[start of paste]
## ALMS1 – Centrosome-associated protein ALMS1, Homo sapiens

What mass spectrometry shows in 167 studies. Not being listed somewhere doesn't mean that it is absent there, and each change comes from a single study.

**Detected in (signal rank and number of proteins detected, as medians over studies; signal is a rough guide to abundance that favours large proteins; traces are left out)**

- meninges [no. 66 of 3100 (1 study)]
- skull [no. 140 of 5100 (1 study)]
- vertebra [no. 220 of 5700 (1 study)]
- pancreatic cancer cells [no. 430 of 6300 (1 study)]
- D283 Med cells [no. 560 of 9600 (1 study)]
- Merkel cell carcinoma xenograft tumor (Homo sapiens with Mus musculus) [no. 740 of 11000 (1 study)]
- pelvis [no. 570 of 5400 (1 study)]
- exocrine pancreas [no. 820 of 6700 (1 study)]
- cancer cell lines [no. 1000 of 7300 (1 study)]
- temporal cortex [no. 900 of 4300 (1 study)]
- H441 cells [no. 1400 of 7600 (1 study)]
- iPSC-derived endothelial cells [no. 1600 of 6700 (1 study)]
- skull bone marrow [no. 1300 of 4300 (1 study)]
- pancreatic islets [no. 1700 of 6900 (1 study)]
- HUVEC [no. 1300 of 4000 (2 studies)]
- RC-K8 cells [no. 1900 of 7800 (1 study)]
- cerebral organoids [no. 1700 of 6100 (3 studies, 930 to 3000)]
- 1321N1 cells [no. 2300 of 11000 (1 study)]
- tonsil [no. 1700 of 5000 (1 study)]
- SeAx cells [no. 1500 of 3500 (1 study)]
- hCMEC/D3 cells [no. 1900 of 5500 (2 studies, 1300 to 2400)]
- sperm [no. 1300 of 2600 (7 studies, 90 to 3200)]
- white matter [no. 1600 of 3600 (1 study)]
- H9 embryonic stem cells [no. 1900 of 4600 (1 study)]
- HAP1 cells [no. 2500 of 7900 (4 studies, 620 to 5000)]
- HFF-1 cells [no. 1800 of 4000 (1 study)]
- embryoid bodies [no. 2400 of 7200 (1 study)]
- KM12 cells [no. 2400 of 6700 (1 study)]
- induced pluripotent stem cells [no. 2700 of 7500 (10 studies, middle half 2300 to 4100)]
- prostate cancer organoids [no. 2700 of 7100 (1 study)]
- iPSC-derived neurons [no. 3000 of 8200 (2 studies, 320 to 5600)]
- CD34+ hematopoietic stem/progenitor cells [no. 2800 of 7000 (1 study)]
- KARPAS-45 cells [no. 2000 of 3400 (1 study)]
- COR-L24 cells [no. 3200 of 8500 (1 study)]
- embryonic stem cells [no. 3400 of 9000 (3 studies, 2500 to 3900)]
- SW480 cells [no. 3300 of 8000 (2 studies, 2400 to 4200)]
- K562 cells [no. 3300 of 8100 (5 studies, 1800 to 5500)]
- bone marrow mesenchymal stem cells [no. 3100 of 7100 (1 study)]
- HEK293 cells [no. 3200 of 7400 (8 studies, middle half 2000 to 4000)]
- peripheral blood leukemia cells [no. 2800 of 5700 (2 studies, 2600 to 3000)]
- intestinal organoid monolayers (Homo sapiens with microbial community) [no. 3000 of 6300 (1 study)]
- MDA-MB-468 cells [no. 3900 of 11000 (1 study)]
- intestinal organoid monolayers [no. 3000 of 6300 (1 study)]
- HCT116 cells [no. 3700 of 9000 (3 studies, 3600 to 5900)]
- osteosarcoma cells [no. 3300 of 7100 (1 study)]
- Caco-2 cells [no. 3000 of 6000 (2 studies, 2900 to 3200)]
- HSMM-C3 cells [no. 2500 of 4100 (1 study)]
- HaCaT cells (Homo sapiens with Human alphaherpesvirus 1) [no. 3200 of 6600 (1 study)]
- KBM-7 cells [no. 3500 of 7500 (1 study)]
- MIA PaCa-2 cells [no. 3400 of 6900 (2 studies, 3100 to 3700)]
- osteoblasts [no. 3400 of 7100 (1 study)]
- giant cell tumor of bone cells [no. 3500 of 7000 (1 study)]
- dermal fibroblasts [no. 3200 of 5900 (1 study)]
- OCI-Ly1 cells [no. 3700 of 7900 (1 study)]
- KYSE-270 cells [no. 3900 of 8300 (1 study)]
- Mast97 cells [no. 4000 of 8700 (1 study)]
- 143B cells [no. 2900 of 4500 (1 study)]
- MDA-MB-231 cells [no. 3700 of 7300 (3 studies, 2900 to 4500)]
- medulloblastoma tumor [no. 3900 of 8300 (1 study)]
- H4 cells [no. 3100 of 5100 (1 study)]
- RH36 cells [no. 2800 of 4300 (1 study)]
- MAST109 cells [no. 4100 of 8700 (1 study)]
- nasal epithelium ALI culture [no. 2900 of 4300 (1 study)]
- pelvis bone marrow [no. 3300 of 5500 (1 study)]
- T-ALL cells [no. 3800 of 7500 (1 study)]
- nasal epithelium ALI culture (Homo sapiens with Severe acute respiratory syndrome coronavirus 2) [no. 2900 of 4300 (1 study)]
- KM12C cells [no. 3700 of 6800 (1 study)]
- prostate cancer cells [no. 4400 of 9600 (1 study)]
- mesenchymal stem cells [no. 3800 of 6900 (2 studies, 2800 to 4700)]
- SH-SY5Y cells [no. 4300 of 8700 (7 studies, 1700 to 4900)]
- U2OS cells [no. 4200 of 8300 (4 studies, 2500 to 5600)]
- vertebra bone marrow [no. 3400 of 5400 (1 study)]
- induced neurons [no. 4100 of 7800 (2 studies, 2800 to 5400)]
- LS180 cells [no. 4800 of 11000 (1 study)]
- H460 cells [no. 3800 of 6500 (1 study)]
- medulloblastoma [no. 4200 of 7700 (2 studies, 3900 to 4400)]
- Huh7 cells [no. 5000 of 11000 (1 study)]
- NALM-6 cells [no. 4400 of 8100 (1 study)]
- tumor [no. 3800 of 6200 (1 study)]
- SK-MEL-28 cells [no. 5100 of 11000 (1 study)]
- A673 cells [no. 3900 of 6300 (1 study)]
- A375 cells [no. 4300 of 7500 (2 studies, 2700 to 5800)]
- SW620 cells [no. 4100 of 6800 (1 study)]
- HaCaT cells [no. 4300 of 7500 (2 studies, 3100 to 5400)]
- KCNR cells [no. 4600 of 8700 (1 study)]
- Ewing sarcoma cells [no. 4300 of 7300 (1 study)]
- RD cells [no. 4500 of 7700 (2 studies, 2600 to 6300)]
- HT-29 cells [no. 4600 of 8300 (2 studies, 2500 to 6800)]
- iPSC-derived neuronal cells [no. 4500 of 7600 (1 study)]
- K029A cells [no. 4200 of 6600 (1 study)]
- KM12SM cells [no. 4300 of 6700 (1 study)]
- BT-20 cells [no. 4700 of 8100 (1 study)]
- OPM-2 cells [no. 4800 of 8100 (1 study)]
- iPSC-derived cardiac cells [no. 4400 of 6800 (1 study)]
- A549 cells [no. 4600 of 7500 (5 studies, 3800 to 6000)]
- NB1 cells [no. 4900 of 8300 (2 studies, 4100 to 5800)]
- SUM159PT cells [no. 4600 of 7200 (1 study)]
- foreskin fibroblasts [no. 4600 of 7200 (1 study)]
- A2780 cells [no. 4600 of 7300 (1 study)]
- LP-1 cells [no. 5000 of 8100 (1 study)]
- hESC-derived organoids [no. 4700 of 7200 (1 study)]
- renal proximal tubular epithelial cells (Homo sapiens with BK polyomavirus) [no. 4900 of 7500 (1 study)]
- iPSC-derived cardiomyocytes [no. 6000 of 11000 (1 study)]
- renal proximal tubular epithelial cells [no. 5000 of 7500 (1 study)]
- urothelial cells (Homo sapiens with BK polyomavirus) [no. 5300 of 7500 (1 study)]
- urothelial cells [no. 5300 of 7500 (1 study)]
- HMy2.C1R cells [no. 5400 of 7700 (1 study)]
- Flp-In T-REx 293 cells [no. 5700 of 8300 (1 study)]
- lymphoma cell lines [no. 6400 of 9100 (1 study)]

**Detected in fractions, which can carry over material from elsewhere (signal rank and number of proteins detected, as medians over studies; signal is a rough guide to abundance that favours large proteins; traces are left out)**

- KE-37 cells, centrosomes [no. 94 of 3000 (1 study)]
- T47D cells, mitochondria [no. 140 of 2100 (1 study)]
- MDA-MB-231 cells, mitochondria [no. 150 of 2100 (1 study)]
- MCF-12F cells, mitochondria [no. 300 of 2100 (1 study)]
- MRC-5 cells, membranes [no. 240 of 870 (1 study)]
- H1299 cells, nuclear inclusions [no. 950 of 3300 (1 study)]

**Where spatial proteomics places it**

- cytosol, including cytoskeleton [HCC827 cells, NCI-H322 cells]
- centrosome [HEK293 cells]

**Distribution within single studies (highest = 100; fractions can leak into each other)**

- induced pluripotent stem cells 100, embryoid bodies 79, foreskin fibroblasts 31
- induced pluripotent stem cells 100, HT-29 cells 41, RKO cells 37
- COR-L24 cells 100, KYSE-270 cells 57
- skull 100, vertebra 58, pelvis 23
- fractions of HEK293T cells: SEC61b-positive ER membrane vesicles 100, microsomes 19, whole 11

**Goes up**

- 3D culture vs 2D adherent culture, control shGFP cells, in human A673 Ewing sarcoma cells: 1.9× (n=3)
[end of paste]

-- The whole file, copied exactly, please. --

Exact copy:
## ALMS1 – Centrosome-associated protein ALMS1, Homo sapiens

What mass spectrometry shows in 167 studies. Not being listed somewhere doesn't mean that it is absent there, and each change comes from a single study.

**Detected in (signal rank and number of proteins detected, as medians over studies; signal is a rough guide to abundance that favours large proteins; traces are left out)**

- meninges [no. 66 of 3100 (1 study)]
- skull [no. 140 of 5100 (1 study)]
- vertebra [no. 220 of 5700 (1 study)]
- pancreatic cancer cells [no. 430 of 6300 (1 study)]
- D283 Med cells [no. 560 of 9600 (1 study)]
- Merkel cell carcinoma xenograft tumor (Homo sapiens with Mus musculus) [no. 740 of 11000 (1 study)]
- pelvis [no. 570 of 5400 (1 study)]
- exocrine pancreas [no. 820 of 6700 (1 study)]
- cancer cell lines [no. 1000 of 7300 (1 study)]
- temporal cortex [no. 900 of 4300 (1 study)]
- H441 cells [no. 1400 of 7600 (1 study)]
- iPSC-derived endothelial cells [no. 1600 of 6700 (1 study)]
- skull bone marrow [no. 1300 of 4300 (1 study)]
- pancreatic islets [no. 1700 of 6900 (1 study)]
- HUVEC [no. 1300 of 4000 (2 studies)]
- RC-K8 cells [no. 1900 of 7800 (1 study)]
- cerebral organoids [no. 1700 of 6100 (3 studies, 930 to 3000)]
- 1321N1 cells [no. 2300 of 11000 (1 study)]
- tonsil [no. 1700 of 5000 (1 study)]
- SeAx cells [no. 1500 of 3500 (1 study)]
- hCMEC/D3 cells [no. 1900 of 5500 (2 studies, 1300 to 2400)]
- sperm [no. 1300 of 2600 (7 studies, 90 to 3200)]
- white matter [no. 1600 of 3600 (1 study)]
- H9 embryonic stem cells [no. 1900 of 4600 (1 study)]
- HAP1 cells [no. 2500 of 7900 (4 studies, 620 to 5000)]
- HFF-1 cells [no. 1800 of 4000 (1 study)]
- embryoid bodies [no. 2400 of 7200 (1 study)]
- KM12 cells [no. 2400 of 6700 (1 study)]
- induced pluripotent stem cells [no. 2700 of 7500 (10 studies, middle half 2300 to 4100)]
- prostate cancer organoids [no. 2700 of 7100 (1 study)]
- iPSC-derived neurons [no. 3000 of 8200 (2 studies, 320 to 5600)]
- CD34+ hematopoietic stem/progenitor cells [no. 2800 of 7000 (1 study)]
- KARPAS-45 cells [no. 2000 of 3400 (1 study)]
- COR-L24 cells [no. 3200 of 8500 (1 study)]
- embryonic stem cells [no. 3400 of 9000 (3 studies, 2500 to 3900)]
- SW480 cells [no. 3300 of 8000 (2 studies, 2400 to 4200)]
- K562 cells [no. 3300 of 8100 (5 studies, 1800 to 5500)]
- bone marrow mesenchymal stem cells [no. 3100 of 7100 (1 study)]
- HEK293 cells [no. 3200 of 7400 (8 studies, middle half 2000 to 4000)]
- peripheral blood leukemia cells [no. 2800 of 5700 (2 studies, 2600 to 3000)]
- intestinal organoid monolayers (Homo sapiens with microbial community) [no. 3000 of 6300 (1 study)]
- MDA-MB-468 cells [no. 3900 of 11000 (1 study)]
- intestinal organoid monolayers [no. 3000 of 6300 (1 study)]
- HCT116 cells [no. 3700 of 9000 (3 studies, 3600 to 5900)]
- osteosarcoma cells [no. 3300 of 7100 (1 study)]
- Caco-2 cells [no. 3000 of 6000 (2 studies, 2900 to 3200)]
- HSMM-C3 cells [no. 2500 of 4100 (1 study)]
- HaCaT cells (Homo sapiens with Human alphaherpesvirus 1) [no. 3200 of 6600 (1 study)]
- KBM-7 cells [no. 3500 of 7500 (1 study)]
- MIA PaCa-2 cells [no. 3400 of 6900 (2 studies, 3100 to 3700)]
- osteoblasts [no. 3400 of 7100 (1 study)]
- giant cell tumor of bone cells [no. 3500 of 7000 (1 study)]
- dermal fibroblasts [no. 3200 of 5900 (1 study)]
- OCI-Ly1 cells [no. 3700 of 7900 (1 study)]
- KYSE-270 cells [no. 3900 of 8300 (1 study)]
- Mast97 cells [no. 4000 of 8700 (1 study)]
- 143B cells [no. 2900 of 4500 (1 study)]
- MDA-MB-231 cells [no. 3700 of 7300 (3 studies, 2900 to 4500)]
- medulloblastoma tumor [no. 3900 of 8300 (1 study)]
- H4 cells [no. 3100 of 5100 (1 study)]
- RH36 cells [no. 2800 of 4300 (1 study)]
- MAST109 cells [no. 4100 of 8700 (1 study)]
- nasal epithelium ALI culture [no. 2900 of 4300 (1 study)]
- pelvis bone marrow [no. 3300 of 5500 (1 study)]
- T-ALL cells [no. 3800 of 7500 (1 study)]
- nasal epithelium ALI culture (Homo sapiens with Severe acute respiratory syndrome coronavirus 2) [no. 2900 of 4300 (1 study)]
- KM12C cells [no. 3700 of 6800 (1 study)]
- prostate cancer cells [no. 4400 of 9600 (1 study)]
- mesenchymal stem cells [no. 3800 of 6900 (2 studies, 2800 to 4700)]
- SH-SY5Y cells [no. 4300 of 8700 (7 studies, 1700 to 4900)]
- U2OS cells [no. 4200 of 8300 (4 studies, 2500 to 5600)]
- vertebra bone marrow [no. 3400 of 5400 (1 study)]
- induced neurons [no. 4100 of 7800 (2 studies, 2800 to 5400)]
- LS180 cells [no. 4800 of 11000 (1 study)]
- H460 cells [no. 3800 of 6500 (1 study)]
- medulloblastoma [no. 4200 of 7700 (2 studies, 3900 to 4400)]
- Huh7 cells [no. 5000 of 11000 (1 study)]
- NALM-6 cells [no. 4400 of 8100 (1 study)]
- tumor [no. 3800 of 6200 (1 study)]
- SK-MEL-28 cells [no. 5100 of 11000 (1 study)]
- A673 cells [no. 3900 of 6300 (1 study)]
- A375 cells [no. 4300 of 7500 (2 studies, 2700 to 5800)]
- SW620 cells [no. 4100 of 6800 (1 study)]
- HaCaT cells [no. 4300 of 7500 (2 studies, 3100 to 5400)]
- KCNR cells [no. 4600 of 8700 (1 study)]
- Ewing sarcoma cells [no. 4300 of 7300 (1 study)]
- RD cells [no. 4500 of 7700 (2 studies, 2600 to 6300)]
- HT-29 cells [no. 4600 of 8300 (2 studies, 2500 to 6800)]
- iPSC-derived neuronal cells [no. 4500 of 7600 (1 study)]
- K029A cells [no. 4200 of 6600 (1 study)]
- KM12SM cells [no. 4300 of 6700 (1 study)]
- BT-20 cells [no. 4700 of 8100 (1 study)]
- OPM-2 cells [no. 4800 of 8100 (1 study)]
- iPSC-derived cardiac cells [no. 4400 of 6800 (1 study)]
- A549 cells [no. 4600 of 7500 (5 studies, 3800 to 6000)]
- NB1 cells [no. 4900 of 8300 (2 studies, 4100 to 5800)]
- SUM159PT cells [no. 4600 of 7200 (1 study)]
- foreskin fibroblasts [no. 4600 of 7200 (1 study)]
- A2780 cells [no. 4600 of 7300 (1 study)]
- LP-1 cells [no. 5000 of 8100 (1 study)]
- hESC-derived organoids [no. 4700 of 7200 (1 study)]
- renal proximal tubular epithelial cells (Homo sapiens with BK polyomavirus) [no. 4900 of 7500 (1 study)]
- iPSC-derived cardiomyocytes [no. 6000 of 11000 (1 study)]
- renal proximal tubular epithelial cells [no. 5000 of 7500 (1 study)]
- urothelial cells (Homo sapiens with BK polyomavirus) [no. 5300 of 7500 (1 study)]
- urothelial cells [no. 5300 of 7500 (1 study)]
- HMy2.C1R cells [no. 5400 of 7700 (1 study)]
- Flp-In T-REx 293 cells [no. 5700 of 8300 (1 study)]
- lymphoma cell lines [no. 6400 of 9100 (1 study)]

**Detected in fractions, which can carry over material from elsewhere (signal rank and number of proteins detected, as medians over studies; signal is a rough guide to abundance that favours large proteins; traces are left out)**

- KE-37 cells, centrosomes [no. 94 of 3000 (1 study)]
- T47D cells, mitochondria [no. 140 of 2100 (1 study)]
- MDA-MB-231 cells, mitochondria [no. 150 of 2100 (1 study)]
- MCF-12F cells, mitochondria [no. 300 of 2100 (1 study)]
- MRC-5 cells, membranes [no. 240 of 870 (1 study)]
- H1299 cells, nuclear inclusions [no. 950 of 3300 (1 study)]

**Where spatial proteomics places it**

- cytosol, including cytoskeleton [HCC827 cells, NCI-H322 cells]
- centrosome [HEK293 cells]

**Distribution within single studies (highest = 100; fractions can leak into each other)**

- induced pluripotent stem cells 100, embryoid bodies 79, foreskin fibroblasts 31
- induced pluripotent stem cells 100, HT-29 cells 41, RKO cells 37
- COR-L24 cells 100, KYSE-270 cells 57
- skull 100, vertebra 58, pelvis 23
- fractions of HEK293T cells: SEC61b-positive ER membrane vesicles 100, microsomes 19, whole 11

**Goes up**

- 3D culture vs 2D adherent culture, control shGFP cells, in human A673 Ewing sarcoma cells: 1.9× (n=3)